details
  Bohdan Bondarenko (UKR)   Mutaz Essa Barshim (QAT)   Derek Drouin (CAN)
2015 Beijing
details
  Derek Drouin (CAN)   Bohdan Bondarenko (UKR)
  Zhang Guowei (CHN)
none awarded
2017 London
details
  Mutaz Essa Barshim (QAT)   Danil Lysenko (ANA)   Majededdin Ghazal (SYR)

WomenEdit

Championships Gold Silver Bronze
1983 Helsinki
details
  Tamara Bykova (URS)   Ulrike Meyfarth (FRG)   Louise Ritter (USA)
1987 Rome
details
  Stefka Kostadinova (BUL)   Tamara Bykova (URS)   Susanne Beyer (GDR)
1991 Tokyo
details
  Heike Henkel (GER)   Yelena Yelesina (URS)   Inha Babakova (URS)
1993 Stuttgart
details
  Ioamnet Quintero (CUB)   Silvia Costa (CUB)   Sigrid Kirchmann (AUT)
1995 Gothenburg
details
  Stefka Kostadinova (BUL)   Alina Astafei (GER)   Inha Babakova (UKR)
1997 Athens
details
  Hanne Haugland (NOR)   Inha Babakova (UKR)
  Olga Kaliturina (RUS)
none awarded
1999 Seville
details
  Inha Babakova (UKR)   Yelena Yelesina (RUS)   Svetlana Lapina (RUS)
2001 Edmonton
details
  Hestrie Cloete (RSA)   Inha Babakova (UKR)   Kajsa Bergqvist (SWE)
2003 Saint-Denis
details
  Hestrie Cloete (RSA)   Marina Kuptsova (RUS)   Kajsa Bergqvist (SWE)
2005 Helsinki
details
  Kajsa Bergqvist (SWE)   Chaunté Howard (USA)   Emma Green (SWE)
2007 Osaka
details
  Blanka Vlašić (CRO)   Anna Chicherova (RUS)
  Antonietta Di Martino (ITA)
none awarded
2009 Berlin
details
  Blanka Vlašić (CRO)   Anna Chicherova (RUS)   Ariane Friedrich (GER)
2011 Daegu
details
  Anna Chicherova (RUS)   Blanka Vlašić (CRO)   Antonietta Di Martino (ITA)
2013 Moscow
details
  Svetlana Shkolina (RUS)   Brigetta Barrett (USA)   Anna Chicherova (RUS)
  Ruth Beitia (ESP)
2015 Beijing
details
  Mariya Kuchina (RUS)   Blanka Vlašić (CRO)   Anna Chicherova (RUS)
2017 London
details
  Mariya Lasitskene (ANA)   Yuliya Levchenko (UKR)   Kamila Lićwinko (POL)

World Indoor Championships medalistsEdit

MenEdit

Games Gold Silver Bronze
1985 Paris[A]   Patrik Sjöberg (SWE)   Javier Sotomayor (CUB)   Othmane Belfaa (ALG)
1987 Indianapolis
details
  Igor Paklin (URS)   Hennadiy Avdyeyenko (URS)   Ján Zvara (TCH)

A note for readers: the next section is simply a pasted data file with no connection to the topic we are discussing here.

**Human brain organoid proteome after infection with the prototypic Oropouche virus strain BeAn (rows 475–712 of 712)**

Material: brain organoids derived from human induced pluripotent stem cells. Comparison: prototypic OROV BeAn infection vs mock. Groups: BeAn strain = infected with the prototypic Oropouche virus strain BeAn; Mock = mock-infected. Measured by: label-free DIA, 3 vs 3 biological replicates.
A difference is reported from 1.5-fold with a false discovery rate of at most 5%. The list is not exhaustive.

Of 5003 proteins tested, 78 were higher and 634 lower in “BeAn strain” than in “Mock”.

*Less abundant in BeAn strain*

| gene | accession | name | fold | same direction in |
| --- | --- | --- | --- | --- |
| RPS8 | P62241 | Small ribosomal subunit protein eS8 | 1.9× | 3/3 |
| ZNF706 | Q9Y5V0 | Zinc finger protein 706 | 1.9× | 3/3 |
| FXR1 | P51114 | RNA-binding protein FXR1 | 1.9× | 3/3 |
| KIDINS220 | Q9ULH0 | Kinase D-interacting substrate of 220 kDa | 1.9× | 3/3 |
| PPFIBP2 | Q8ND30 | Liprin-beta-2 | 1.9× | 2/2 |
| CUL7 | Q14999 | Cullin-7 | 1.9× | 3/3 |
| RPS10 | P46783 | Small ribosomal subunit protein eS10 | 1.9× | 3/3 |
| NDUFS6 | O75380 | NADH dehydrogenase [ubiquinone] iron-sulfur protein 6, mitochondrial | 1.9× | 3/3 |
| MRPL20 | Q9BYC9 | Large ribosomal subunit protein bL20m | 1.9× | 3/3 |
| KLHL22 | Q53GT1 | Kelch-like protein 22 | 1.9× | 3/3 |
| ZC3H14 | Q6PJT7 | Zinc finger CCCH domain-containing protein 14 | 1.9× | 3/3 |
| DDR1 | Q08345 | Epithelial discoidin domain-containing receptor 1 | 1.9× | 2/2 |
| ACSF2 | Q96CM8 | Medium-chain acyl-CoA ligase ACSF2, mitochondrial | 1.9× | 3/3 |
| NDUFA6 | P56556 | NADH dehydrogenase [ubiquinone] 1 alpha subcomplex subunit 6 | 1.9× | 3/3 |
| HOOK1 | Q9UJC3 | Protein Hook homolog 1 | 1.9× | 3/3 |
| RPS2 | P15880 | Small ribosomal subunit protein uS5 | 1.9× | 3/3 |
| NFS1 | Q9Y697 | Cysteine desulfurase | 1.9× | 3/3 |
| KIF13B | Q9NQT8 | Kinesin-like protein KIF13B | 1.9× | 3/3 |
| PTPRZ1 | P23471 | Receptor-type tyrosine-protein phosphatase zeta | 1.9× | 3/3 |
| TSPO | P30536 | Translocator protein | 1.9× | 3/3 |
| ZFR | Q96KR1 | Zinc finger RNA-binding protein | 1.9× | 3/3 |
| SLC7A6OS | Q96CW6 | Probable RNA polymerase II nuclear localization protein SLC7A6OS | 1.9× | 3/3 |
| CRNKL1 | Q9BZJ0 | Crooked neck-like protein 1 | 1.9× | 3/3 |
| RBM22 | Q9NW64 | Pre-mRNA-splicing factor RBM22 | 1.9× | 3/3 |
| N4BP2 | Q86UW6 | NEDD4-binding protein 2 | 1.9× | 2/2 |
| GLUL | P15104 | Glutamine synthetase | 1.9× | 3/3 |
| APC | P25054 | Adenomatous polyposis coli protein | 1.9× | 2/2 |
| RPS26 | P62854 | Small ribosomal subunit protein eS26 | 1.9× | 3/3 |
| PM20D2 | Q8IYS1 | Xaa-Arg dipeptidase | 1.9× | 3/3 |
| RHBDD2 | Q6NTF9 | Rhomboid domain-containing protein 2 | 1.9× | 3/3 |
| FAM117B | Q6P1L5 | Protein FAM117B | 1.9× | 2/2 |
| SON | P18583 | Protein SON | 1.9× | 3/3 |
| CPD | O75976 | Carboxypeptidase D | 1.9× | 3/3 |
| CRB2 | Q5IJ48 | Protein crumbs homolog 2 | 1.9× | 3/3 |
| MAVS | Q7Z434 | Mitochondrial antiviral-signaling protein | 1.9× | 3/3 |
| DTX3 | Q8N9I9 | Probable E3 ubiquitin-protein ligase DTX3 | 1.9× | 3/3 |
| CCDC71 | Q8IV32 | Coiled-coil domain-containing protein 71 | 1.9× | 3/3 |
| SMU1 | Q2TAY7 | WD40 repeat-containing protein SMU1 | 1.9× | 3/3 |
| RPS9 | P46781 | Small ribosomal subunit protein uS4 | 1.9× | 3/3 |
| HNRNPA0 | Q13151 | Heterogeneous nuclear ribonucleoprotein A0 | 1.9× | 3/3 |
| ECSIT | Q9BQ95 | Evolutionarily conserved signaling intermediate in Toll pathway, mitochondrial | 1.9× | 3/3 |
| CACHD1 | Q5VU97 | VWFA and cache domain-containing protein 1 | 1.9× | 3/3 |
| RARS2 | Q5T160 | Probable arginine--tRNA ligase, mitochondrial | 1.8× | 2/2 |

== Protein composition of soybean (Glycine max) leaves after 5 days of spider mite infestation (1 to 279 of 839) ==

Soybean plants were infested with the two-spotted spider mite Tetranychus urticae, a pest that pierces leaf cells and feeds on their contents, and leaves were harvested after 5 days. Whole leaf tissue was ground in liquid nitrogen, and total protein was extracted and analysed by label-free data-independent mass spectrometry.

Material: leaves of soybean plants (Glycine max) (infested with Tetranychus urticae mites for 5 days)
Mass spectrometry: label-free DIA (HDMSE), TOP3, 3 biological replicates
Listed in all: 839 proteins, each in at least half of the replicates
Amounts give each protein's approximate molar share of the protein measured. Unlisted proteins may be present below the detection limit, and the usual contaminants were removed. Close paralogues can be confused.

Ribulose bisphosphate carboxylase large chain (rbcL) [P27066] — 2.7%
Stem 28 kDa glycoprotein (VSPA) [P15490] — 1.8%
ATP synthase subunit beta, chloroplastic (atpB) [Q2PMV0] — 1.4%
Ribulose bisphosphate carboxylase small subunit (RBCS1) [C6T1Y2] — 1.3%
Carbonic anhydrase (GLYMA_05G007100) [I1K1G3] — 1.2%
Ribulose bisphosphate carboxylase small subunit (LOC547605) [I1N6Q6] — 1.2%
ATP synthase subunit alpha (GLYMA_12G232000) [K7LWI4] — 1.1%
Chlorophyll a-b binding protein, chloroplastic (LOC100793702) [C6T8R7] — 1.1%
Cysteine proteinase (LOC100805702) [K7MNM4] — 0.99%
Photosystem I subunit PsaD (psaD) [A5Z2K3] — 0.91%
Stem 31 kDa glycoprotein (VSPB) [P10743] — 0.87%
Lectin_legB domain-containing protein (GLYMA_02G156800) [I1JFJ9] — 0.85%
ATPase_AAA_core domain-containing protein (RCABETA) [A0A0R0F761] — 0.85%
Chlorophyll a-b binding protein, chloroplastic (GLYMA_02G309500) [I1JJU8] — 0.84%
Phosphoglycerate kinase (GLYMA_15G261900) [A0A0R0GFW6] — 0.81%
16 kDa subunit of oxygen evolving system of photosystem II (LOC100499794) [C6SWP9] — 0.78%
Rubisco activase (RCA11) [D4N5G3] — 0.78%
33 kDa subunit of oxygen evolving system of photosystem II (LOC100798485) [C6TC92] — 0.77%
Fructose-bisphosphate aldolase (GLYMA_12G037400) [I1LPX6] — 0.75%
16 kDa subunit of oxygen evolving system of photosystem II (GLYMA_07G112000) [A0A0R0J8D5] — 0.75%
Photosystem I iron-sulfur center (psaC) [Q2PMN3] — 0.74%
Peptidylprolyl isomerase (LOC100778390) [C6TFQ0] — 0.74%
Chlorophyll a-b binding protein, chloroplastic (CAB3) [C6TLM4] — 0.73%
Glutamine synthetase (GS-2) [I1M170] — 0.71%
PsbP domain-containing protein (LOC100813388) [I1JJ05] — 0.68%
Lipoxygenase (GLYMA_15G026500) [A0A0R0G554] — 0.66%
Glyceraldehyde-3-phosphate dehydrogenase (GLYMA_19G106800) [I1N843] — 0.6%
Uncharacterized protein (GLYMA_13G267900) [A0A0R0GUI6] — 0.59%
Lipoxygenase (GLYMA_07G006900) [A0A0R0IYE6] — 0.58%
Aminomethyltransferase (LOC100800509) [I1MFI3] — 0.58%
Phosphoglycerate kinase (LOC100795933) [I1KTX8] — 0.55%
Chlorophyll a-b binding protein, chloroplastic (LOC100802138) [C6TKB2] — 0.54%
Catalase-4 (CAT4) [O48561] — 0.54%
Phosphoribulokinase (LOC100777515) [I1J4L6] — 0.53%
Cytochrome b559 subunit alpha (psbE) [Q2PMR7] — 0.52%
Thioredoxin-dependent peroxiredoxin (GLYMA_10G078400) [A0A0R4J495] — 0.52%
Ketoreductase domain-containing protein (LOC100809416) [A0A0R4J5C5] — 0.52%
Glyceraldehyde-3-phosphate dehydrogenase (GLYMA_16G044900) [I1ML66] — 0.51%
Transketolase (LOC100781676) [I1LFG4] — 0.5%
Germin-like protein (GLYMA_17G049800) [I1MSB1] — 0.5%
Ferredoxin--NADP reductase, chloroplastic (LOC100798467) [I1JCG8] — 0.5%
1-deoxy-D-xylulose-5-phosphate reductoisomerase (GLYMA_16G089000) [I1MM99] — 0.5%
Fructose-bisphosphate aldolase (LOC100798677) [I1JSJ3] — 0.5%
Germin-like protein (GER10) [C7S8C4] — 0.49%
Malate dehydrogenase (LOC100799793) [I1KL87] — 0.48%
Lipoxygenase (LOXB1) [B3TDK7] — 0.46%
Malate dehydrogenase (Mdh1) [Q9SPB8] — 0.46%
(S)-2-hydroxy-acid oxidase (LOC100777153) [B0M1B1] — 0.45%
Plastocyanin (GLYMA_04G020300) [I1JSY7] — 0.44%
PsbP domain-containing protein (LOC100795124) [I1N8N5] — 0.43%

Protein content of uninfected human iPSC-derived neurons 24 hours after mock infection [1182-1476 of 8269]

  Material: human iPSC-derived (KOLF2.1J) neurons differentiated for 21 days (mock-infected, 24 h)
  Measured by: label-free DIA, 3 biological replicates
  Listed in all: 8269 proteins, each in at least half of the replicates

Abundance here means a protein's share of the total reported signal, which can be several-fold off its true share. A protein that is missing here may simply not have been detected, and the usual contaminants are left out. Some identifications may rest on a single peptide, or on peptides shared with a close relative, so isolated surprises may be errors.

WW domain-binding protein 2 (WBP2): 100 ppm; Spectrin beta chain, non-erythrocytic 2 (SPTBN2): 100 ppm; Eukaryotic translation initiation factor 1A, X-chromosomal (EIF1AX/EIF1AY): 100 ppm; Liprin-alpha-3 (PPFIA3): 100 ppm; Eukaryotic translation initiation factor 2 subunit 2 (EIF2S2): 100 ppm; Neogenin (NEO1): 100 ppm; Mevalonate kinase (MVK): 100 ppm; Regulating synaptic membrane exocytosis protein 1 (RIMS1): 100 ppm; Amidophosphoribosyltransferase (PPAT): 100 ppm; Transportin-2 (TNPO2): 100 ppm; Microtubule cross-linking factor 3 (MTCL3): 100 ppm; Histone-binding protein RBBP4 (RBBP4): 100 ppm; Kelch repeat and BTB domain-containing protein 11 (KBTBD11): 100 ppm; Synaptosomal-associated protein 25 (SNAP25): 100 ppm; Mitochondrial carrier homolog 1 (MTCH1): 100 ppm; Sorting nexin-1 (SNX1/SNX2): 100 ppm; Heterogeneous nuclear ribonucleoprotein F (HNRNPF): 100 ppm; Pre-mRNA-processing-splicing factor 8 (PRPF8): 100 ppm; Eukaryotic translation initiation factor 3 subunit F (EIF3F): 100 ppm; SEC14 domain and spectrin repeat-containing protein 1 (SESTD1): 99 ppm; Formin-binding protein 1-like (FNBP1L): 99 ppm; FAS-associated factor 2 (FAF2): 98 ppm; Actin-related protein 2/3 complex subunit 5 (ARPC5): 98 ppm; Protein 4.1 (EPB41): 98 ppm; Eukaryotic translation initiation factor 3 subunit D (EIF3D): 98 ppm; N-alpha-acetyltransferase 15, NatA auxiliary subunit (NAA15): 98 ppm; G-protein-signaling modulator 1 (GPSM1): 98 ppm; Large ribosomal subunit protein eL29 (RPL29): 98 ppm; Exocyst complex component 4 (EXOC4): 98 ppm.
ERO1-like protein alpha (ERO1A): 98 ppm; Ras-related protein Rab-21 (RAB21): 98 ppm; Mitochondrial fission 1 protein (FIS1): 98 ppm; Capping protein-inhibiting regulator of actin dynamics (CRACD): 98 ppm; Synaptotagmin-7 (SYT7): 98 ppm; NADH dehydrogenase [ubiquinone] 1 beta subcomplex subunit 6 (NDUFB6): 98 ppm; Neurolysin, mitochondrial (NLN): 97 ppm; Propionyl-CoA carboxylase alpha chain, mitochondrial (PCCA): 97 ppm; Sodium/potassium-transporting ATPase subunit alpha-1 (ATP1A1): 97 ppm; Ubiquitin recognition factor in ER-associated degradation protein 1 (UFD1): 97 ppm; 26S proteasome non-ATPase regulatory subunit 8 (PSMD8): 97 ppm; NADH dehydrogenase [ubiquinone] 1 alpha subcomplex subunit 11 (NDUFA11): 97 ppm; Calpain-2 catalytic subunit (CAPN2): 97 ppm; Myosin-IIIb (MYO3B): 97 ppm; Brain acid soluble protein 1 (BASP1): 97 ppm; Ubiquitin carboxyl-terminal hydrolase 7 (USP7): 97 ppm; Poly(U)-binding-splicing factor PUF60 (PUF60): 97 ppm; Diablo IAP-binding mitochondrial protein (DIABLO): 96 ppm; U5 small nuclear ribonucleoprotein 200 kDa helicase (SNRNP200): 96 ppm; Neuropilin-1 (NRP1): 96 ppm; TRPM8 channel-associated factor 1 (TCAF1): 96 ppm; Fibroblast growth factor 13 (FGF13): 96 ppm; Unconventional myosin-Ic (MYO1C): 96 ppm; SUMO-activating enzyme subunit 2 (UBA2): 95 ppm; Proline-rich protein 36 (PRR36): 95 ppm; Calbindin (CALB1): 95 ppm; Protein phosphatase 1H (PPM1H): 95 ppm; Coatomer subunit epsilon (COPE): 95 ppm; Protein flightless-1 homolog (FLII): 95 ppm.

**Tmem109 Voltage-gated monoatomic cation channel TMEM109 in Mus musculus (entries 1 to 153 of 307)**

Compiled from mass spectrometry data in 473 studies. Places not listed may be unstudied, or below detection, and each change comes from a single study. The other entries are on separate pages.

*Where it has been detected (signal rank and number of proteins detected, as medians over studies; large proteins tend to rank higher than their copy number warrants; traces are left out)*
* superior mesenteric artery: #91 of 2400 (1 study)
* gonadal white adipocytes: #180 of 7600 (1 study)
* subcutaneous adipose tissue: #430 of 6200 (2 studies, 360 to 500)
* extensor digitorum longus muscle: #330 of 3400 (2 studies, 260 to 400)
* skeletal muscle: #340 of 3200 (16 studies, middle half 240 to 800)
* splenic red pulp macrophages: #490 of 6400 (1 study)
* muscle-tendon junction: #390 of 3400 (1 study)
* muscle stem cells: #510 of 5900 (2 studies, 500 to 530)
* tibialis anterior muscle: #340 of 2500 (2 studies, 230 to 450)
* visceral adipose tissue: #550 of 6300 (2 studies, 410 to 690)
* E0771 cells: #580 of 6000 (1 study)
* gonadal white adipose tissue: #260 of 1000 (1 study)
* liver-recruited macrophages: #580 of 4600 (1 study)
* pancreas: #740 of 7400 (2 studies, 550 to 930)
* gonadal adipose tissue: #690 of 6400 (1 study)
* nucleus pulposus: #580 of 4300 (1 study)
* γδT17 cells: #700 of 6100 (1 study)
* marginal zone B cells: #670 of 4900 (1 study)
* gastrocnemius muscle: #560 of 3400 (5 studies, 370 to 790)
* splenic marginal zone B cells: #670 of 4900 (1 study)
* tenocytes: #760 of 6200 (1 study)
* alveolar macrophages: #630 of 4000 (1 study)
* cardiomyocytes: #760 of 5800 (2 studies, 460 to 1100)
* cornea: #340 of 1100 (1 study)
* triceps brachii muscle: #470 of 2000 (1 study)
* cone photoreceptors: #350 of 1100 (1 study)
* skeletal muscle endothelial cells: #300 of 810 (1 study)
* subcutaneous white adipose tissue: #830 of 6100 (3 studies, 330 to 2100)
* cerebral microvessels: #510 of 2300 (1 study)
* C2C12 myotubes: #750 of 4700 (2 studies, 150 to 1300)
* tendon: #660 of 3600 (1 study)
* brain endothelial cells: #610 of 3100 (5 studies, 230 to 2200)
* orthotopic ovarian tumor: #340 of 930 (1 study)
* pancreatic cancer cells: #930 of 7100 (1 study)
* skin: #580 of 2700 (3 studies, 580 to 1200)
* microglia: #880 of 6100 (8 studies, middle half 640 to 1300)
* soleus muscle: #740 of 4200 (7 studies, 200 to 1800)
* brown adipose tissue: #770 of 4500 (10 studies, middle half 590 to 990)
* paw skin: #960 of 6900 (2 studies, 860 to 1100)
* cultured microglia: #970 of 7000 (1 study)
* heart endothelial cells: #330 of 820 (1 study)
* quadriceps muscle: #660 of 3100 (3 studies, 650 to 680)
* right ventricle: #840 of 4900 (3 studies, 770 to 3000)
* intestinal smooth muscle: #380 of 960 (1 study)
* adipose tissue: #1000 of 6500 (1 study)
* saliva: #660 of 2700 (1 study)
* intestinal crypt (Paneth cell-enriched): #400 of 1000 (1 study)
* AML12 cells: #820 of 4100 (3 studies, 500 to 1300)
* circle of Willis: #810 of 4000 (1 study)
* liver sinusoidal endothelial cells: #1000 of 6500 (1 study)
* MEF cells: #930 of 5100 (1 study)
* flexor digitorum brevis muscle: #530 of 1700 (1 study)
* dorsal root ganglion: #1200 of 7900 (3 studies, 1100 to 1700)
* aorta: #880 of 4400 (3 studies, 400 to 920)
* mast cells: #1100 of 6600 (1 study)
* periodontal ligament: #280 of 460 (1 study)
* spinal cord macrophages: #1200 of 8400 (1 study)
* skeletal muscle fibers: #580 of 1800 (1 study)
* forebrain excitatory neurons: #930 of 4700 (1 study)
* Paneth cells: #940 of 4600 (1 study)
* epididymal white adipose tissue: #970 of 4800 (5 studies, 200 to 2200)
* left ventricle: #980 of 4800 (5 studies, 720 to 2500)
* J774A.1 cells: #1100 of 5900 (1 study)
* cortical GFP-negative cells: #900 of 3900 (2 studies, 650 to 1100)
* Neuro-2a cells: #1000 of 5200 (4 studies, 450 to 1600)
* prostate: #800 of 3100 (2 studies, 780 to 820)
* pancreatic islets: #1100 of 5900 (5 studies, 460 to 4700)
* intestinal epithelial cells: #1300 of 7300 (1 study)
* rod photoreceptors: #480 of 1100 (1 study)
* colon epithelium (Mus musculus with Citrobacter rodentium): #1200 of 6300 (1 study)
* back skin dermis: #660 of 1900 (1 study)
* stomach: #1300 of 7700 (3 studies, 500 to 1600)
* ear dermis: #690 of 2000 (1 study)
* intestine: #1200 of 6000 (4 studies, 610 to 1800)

1989 Budapest
details
  Javier Sotomayor (CUB)   Dietmar Mögenburg (FRG)   Patrik Sjöberg (SWE)
1991 Seville
details
  Hollis Conway (USA)   Artur Partyka (POL)   Javier Sotomayor (CUB)
  Aleksey Yemelin (URS)
1993 Toronto
details
  Javier Sotomayor (CUB)   Patrik Sjöberg (SWE)   Steve Smith (GBR)
1995 Barcelona
details
  Javier Sotomayor (CUB)   Labros Papakostas (GRE)   Tony Barton (USA)
1997 Paris
details
  Charles Austin (USA)   Labros Papakostas (GRE)   Dragutin Topić (FRY)
1999 Maebashi
details
  Javier Sotomayor (CUB)   Vyacheslav Voronin (RUS)   Charles Austin (USA)
2001 Lisbon
details
  Stefan Holm (SWE)   Andriy Sokolovskyy (UKR)   Staffan Strand (SWE)
2003 Birmingham
details
  Stefan Holm (SWE)   Yaroslav Rybakov (RUS)   Henadz Maroz (BLR)
2004 Budapest
details
  Stefan Holm (SWE)   Yaroslav Rybakov (RUS)   Ștefan Vasilache (ROU)
  Germaine Mason (JAM)
  Jaroslav Bába (CZE)
2006 Moscow
details
  Yaroslav Rybakov (RUS)   Andrey Tereshin (RUS)   Linus Thörnblad (SWE)
2008 Valencia
details
  Stefan Holm (SWE)   Yaroslav Rybakov (RUS)   Kyriakos Ioannou (CYP)
|  Andra Manson (USA)
2010 Doha
details
  Ivan Ukhov (RUS)   Yaroslav Rybakov (RUS)   Dusty Jonas (USA)
2012 Istanbul
details
  Dimitrios Chondrokoukis (GRE)   Andrey Silnov (RUS)   Ivan Ukhov (RUS)
2014 Sopot
details
  Mutaz Essa Barshim (QAT)   Ivan Ukhov (RUS)   Andriy Protsenko (UKR)
2016 Portland
details
  Gianmarco Tamberi (ITA)   Robert Grabarz (GBR)   Erik Kynard (USA)
2018 Birmingham
details
  Danil Lysenko (ANA)   Mutaz Essa Barshim (QAT)   Mateusz Przybylko (GER)

WomenEdit

Games Gold Silver Bronze
1985 Paris[A]   Stefka Kostadinova (BUL)   Susanne Lorentzon (SWE)   Debbie Brill (CAN)
  Danuta Bułkowska (POL)
  Silvia Costa (CUB)
1987 Indianapolis
details
  Stefka Kostadinova (BUL)   Susanne Beyer (GDR)   Emilia Dragieva (BUL)
1989 Budapest
details
  Stefka Kostadinova (BUL)   Tamara Bykova (URS)   Heike Redetzky (FRG)